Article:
LAYTON — Several of the scientists opposed to fluoridation who addressed a packed house here Friday night were amazed at the number of people who showed up for the so-called fluoride debate.

“You’re obviously very well organized. I’ve never spoken before a group as large as this,” said Dr. William Hirzy. He is a senior scientist and ranking chemist at the U.S. Environmental Protection Agency and senior vice president of the EPA headquarters Professionals’ Union which opposes fluoridation. That sentiment was echoed by Dr. Rogers Masters, a Fulbright fellow and by Dr. Hardy Limeback, a Canadian dentist.

The meeting was held at the Davis County Conference Center, and was so popular that extra chairs had to be brought in.

Most attending were opposed to fluoridated water and were eager to hear the views of the noted scientists. No pro-fluoride speakers were present. Members of Utahns for Better Dental Health declined to participate saying they had not been consulted as to the time, place or format, but were told to participate in the event.

Davis County residents narrowly passed a fluoridation bill in 2000, and the county now has fluoridated water in all its water systems except in Woods Cross, where voters defeated it. Voters will again consider the issue next Tuesday.

Hirzy presented figures from a variety of studies which showed, “a solid link of fluoride with bone cancer in young men, among a host of other diseases.”

Hirzy, who said he didn’t represent the EPA, but the union, nevertheless said that the EPA admits that fluoride is a waste product “considered air pollution when it’s in the air, and water pollution when it’s in water, but put it in a tank and it’s magic.”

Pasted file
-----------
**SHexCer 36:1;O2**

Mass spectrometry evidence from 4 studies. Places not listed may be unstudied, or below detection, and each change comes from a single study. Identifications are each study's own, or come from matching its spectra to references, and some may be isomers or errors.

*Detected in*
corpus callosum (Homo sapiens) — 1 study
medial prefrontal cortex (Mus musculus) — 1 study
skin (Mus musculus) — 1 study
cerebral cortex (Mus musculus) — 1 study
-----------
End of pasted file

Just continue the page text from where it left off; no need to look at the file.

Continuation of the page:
Hirzy was joined on the stage by three other scientists, all of whom oppose fluoridation.

Limeback, a Canadian dentist and researcher specializing in tooth development and fluoride toxicology, at one time backed water fluoridation, but after studying the issue changed his mind. Today, he said, more in the scientific community are backing away from endorsing the substance.

Limeback spoke to the dental aspects of fluoridation, saying that the decay rates are similar in fluoridated and non-fluoridated areas.

He said that based on the $4.39 per person per year, cited by the Davis County Health Department, it will cost $16 million to fluoridate but will save only $2.5 to $5 million in fillings. “It will cost four times more for fluoridation.”

He said that only children under age 8 may benefit and that senior citizens, already at risk for brittle bones, may be more susceptible.

Limeback read from a tube of Crest toothpaste, “If you accidentally swallow more than is used for brushing (a pea-sized drop is recommended), seek professional help or contact a poison control center immediately. “There’s no warning label on a half a glass of water,” he said.

Joe Walls, a water operator from Arkansas who wound up ill after inhaling fluoride on his job site sat in the audience. Near the end of the meeting he addressed those present, telling them that doctors don’t know how to treat overexposure to fluoridation. “Accidents will happen,” he said. “If fluoride does pass, make sure your doctors know what to do.”